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McKinley: Guard's 'smart power' building partnership capacity worldwide

by Army Staff Sgt. Jim Greenhill
National Guard Bureau

9/18/2009 - WASHINGTON (AFNS) -- The National Guard is focused on helping the nation build partnership capacity worldwide, the chief of the National Guard Bureau told State Department officials Sept. 14.

Examples include the National Guard's Agribusiness Development Teams serving in Afghanistan and its State Partnership Program with 61 countries, Gen. Craig McKinley told an audience of State Department political advisors, known as PolAds.

"PolAds are on the front line of our efforts to develop a more cooperative and effective relationship between the State Department and the Department of Defense," said Andrew Shapiro, assistant secretary of state for political/military affairs. "As advisors to our military services, combatant commanders and other senior military commanders, PolAds play a critical role in supporting our national security strategy."

PolAds are an example of "smart power," Mr. Shapiro said.

"Hard power" is a term to describe the application of military force. "Soft power" describes other instruments of national power: economic, diplomatic, information. "Smart power" describes the idea of intelligently applying hard and soft power for maximum effect.

A day before the CNGB's State Department visit, Sen. Christopher "Kit" Bond said at the National Guard Association of the United States conference in Nashville, Tenn., "There is no entity in a better position to execute our nation's smart power than the National Guard."

"As chief of the National Guard Bureau, General McKinley has been a great proponent in supporting the whole-of-government approach to our national defense," Mr. Shapiro said.

Army Col. Martin Leppert, who is the coordinator the ADT program, joined General McKinley to brief the PolAds on the work of the ADTs, which draw on the civilian-acquired skills as well as military training of citizen Soldiers and citizen Airmen.

"The uniqueness of the Agribusiness Development Teams is that (citizen Soldiers and citizen Airmen) bring their ... skill sets from the United States as farmers, as agribusiness men and women to Afghanistan, where it is so needed after 40 years of constant turmoil and war," Colonel Leppert said.

The ADT program assists the combatant commander and involves partnerships with the State Department, Department of Agriculture, the U.S. Agency for International Development, other federal agencies, state land grant universities, state farm bureaus and other state and local agencies.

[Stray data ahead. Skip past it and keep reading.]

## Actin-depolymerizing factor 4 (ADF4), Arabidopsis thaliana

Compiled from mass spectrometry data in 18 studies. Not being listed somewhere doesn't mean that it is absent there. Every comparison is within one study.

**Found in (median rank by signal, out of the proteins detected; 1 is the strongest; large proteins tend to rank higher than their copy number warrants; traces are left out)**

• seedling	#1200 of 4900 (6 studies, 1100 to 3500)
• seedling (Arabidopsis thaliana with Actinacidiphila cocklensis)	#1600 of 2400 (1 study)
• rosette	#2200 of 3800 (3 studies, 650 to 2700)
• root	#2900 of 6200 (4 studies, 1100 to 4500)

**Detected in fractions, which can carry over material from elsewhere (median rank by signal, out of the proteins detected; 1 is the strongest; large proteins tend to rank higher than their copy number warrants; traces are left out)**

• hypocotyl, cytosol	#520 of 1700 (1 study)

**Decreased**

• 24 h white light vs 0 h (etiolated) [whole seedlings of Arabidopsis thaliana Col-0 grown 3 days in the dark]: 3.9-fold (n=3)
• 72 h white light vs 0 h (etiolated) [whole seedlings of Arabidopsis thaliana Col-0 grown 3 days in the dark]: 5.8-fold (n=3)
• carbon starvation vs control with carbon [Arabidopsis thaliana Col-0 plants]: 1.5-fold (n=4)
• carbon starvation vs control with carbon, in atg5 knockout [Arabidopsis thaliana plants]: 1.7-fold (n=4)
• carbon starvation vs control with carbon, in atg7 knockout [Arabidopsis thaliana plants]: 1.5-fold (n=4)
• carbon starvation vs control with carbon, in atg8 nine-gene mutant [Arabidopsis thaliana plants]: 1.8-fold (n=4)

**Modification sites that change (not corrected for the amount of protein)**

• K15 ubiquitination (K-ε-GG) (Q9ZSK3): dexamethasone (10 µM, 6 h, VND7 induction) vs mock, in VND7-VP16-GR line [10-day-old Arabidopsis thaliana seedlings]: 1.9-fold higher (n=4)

"We're working directly with you every day to synchronize our operations overseas," Colonel Leppert told the State Department PolAds. "It's been a very good relationship."

Because of the ADTs, Afghanistan has entered into a bilateral relationship with Nebraska, General McKinley said.

"There is a large Afghan population in Nebraska," General McKinley explained. "The University of Nebraska has a cultural center, and that relationship has been enduring for decades."

Afghan medics recently received stateside training.

"We're on the verge ... of codifying this relationship," General McKinley said. "We solicit good ideas for ... partnering wherever it makes sense."

Meanwhile, the National Guard State Partnership Program that emerged from the collapse of the former Eastern Bloc in the early 1990s now partners 61 countries with National Guard states.

"The (SPP) began with the collapse of the Berlin Wall,'' said John Finney, the NGB PolAd, emphasizing how the program supports combatant commanders and involves partnerships with the State Department and other agencies.

"The partnership works in three dimensions," he said, "military-to-military engagement, military-to-civil engagement and civil security cooperation."

Combatant commanders and the Office of the Secretary of Defense building partnership capacity pay for the program, Mr. Finney said.

General McKinley also met privately with State Department officials during his visit, including Ambassador Richard Holbrooke, the special representative for Afghanistan and Pakistan. The two discussed the ADTs, National Guard training of civilian advisors for Afghanistan at the Indiana National Guard's Muscatatuck Urban Training Center and other issues.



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